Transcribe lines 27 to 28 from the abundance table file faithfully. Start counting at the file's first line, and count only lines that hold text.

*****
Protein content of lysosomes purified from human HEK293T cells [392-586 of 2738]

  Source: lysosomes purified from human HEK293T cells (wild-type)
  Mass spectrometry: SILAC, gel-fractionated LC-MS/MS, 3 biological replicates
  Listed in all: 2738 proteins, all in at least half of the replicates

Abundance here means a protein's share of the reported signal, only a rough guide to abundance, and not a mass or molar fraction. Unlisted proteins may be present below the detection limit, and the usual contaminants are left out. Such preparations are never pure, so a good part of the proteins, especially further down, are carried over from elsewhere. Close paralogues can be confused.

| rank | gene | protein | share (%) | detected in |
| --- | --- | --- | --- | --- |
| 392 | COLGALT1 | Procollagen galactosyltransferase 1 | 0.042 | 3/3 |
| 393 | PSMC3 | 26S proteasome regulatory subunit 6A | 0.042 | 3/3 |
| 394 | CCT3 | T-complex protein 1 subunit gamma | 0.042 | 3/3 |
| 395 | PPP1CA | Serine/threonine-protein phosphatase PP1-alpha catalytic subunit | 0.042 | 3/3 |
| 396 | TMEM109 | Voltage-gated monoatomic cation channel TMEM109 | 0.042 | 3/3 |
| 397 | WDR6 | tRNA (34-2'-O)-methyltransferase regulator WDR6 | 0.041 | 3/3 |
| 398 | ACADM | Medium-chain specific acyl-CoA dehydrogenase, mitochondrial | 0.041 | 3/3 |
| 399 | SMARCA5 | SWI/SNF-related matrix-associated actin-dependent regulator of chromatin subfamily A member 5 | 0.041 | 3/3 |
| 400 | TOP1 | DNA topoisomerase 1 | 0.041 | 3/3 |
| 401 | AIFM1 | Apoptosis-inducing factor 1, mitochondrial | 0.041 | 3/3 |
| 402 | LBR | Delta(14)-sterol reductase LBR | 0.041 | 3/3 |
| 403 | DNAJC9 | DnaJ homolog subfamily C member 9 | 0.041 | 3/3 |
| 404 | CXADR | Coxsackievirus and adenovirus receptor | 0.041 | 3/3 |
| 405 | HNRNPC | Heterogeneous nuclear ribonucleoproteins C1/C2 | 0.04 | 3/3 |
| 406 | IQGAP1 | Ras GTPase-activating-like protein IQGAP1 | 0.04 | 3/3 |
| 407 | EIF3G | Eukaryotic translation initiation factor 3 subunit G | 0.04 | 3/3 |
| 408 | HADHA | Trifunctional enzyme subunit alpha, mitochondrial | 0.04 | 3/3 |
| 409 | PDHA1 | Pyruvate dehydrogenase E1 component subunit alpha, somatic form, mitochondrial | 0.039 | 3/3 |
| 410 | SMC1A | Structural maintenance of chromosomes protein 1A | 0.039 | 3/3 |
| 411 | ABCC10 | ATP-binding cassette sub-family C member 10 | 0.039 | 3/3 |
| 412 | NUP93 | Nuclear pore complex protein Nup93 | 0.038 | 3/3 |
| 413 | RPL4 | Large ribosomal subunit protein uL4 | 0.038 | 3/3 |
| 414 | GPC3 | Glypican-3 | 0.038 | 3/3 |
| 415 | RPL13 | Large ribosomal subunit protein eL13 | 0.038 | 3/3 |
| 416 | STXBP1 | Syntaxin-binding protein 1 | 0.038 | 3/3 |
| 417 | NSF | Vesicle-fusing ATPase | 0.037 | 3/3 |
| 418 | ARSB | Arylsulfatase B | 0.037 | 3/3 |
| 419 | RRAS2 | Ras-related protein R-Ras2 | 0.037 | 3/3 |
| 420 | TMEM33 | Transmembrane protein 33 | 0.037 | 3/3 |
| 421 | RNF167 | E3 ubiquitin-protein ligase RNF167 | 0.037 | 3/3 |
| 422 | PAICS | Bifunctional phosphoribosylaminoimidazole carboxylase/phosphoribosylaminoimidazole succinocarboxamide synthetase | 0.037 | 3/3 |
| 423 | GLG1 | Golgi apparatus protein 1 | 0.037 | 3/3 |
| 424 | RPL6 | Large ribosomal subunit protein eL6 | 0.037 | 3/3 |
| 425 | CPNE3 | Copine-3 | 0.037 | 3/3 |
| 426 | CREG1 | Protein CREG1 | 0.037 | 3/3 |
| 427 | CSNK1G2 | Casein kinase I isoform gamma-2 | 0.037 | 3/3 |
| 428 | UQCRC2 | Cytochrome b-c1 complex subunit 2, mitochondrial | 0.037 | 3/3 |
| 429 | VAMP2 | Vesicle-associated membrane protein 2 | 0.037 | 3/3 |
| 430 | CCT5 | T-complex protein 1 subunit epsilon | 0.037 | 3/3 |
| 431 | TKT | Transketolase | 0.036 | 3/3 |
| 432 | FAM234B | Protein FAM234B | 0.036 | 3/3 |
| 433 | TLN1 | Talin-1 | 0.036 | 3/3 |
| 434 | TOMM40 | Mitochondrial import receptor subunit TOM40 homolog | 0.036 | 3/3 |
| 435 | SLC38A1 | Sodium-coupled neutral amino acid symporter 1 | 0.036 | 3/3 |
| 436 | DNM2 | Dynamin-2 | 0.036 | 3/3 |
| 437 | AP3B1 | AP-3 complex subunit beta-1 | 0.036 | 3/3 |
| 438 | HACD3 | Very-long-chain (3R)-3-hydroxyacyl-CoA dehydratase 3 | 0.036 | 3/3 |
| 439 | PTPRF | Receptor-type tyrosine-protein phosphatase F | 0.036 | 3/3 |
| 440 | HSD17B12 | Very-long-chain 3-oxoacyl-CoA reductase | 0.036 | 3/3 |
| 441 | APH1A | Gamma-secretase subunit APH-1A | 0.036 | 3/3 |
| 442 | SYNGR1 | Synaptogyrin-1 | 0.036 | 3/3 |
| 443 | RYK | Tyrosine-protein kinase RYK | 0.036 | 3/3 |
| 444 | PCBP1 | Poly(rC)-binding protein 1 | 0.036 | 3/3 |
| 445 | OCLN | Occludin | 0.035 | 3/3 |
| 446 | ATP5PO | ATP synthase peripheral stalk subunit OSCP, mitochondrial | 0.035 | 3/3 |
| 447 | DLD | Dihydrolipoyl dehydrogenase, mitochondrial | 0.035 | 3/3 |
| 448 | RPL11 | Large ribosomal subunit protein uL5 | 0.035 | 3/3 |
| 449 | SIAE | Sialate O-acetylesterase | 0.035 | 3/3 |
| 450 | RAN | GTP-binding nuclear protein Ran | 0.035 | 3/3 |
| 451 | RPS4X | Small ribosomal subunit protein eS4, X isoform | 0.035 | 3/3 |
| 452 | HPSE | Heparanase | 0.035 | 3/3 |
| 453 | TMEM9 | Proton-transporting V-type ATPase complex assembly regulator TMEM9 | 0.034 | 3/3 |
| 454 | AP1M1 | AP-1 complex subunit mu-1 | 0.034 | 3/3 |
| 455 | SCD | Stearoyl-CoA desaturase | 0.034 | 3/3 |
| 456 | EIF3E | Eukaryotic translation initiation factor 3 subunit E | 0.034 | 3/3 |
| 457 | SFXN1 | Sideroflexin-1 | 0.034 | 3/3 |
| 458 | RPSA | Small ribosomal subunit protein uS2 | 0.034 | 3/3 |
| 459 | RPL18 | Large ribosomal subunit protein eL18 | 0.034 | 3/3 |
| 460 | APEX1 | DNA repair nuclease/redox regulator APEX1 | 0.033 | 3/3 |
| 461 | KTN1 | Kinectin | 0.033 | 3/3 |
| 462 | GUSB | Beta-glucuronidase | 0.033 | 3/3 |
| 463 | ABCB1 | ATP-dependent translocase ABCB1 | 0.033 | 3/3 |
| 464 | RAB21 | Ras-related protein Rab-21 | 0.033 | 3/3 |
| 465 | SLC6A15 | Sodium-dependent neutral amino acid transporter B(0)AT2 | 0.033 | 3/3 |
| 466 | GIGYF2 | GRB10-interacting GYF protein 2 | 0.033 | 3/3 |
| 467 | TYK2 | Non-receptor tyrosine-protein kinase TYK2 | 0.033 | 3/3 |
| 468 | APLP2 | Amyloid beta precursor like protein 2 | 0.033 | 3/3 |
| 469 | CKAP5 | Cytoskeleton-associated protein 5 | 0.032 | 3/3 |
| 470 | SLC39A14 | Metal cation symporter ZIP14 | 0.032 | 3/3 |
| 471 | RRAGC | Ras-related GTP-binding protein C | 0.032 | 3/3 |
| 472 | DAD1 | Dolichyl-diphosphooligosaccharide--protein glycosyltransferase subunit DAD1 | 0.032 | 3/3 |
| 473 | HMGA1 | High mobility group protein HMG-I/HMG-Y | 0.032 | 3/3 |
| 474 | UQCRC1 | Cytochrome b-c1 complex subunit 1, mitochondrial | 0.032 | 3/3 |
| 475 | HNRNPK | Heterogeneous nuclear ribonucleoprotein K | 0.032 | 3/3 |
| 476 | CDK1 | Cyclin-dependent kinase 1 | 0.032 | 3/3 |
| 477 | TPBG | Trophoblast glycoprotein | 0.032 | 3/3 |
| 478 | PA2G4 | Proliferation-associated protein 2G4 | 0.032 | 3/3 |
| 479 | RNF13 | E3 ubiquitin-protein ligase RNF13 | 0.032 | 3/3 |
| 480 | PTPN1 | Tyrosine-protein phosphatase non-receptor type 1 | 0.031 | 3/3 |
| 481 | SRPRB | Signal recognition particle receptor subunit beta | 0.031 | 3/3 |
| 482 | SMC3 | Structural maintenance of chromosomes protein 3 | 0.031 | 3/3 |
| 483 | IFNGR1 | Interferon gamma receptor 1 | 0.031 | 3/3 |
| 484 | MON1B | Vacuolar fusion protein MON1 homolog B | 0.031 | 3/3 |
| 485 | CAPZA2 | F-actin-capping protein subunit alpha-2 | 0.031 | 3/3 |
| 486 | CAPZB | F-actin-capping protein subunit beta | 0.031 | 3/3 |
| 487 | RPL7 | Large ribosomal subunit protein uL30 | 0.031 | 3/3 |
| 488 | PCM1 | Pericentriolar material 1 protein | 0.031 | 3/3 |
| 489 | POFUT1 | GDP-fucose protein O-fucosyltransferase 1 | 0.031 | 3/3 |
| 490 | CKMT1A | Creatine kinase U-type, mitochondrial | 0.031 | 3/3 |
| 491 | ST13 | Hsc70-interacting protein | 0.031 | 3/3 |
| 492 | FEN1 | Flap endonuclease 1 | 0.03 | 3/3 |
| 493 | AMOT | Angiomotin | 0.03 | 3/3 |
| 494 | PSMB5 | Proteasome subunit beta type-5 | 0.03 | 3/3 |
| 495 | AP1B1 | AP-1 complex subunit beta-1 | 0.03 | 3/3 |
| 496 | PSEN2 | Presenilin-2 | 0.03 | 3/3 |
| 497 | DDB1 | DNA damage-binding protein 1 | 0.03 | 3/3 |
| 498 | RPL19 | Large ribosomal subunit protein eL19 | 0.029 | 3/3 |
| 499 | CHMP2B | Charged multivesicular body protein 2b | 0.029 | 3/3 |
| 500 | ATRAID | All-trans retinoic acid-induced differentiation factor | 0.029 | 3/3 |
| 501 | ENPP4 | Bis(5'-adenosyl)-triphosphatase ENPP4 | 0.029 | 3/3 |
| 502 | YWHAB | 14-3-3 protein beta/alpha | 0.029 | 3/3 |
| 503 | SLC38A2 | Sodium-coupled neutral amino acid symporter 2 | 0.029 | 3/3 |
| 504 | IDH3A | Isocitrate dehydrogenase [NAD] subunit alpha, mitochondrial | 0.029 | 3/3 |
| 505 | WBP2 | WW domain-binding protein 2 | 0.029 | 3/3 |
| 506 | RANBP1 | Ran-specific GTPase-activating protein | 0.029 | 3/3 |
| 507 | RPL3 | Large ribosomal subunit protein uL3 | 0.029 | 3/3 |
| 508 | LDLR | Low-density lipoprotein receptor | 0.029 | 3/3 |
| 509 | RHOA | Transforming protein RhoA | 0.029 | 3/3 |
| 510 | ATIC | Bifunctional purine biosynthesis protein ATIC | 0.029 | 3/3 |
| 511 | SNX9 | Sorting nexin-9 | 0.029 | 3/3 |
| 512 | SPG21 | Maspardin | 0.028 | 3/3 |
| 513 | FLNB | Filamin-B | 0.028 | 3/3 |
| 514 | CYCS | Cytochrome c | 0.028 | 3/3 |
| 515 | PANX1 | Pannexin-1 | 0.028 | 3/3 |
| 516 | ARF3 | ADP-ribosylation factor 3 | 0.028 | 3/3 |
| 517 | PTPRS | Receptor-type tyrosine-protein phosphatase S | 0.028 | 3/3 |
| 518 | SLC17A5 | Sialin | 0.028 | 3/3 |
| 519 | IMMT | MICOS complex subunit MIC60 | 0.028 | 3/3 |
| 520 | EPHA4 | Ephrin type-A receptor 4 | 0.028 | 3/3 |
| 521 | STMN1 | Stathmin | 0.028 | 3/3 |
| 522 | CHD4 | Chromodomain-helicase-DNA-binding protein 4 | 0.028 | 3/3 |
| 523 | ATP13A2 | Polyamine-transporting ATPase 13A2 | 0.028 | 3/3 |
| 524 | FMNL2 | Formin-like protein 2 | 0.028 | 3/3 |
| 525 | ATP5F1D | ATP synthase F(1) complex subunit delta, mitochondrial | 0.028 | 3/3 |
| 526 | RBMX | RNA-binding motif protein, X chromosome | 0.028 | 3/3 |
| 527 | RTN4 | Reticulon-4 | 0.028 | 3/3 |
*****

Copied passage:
| 411 | ABCC10 | ATP-binding cassette sub-family C member 10 | 0.039 | 3/3 |
| 412 | NUP93 | Nuclear pore complex protein Nup93 | 0.038 | 3/3 |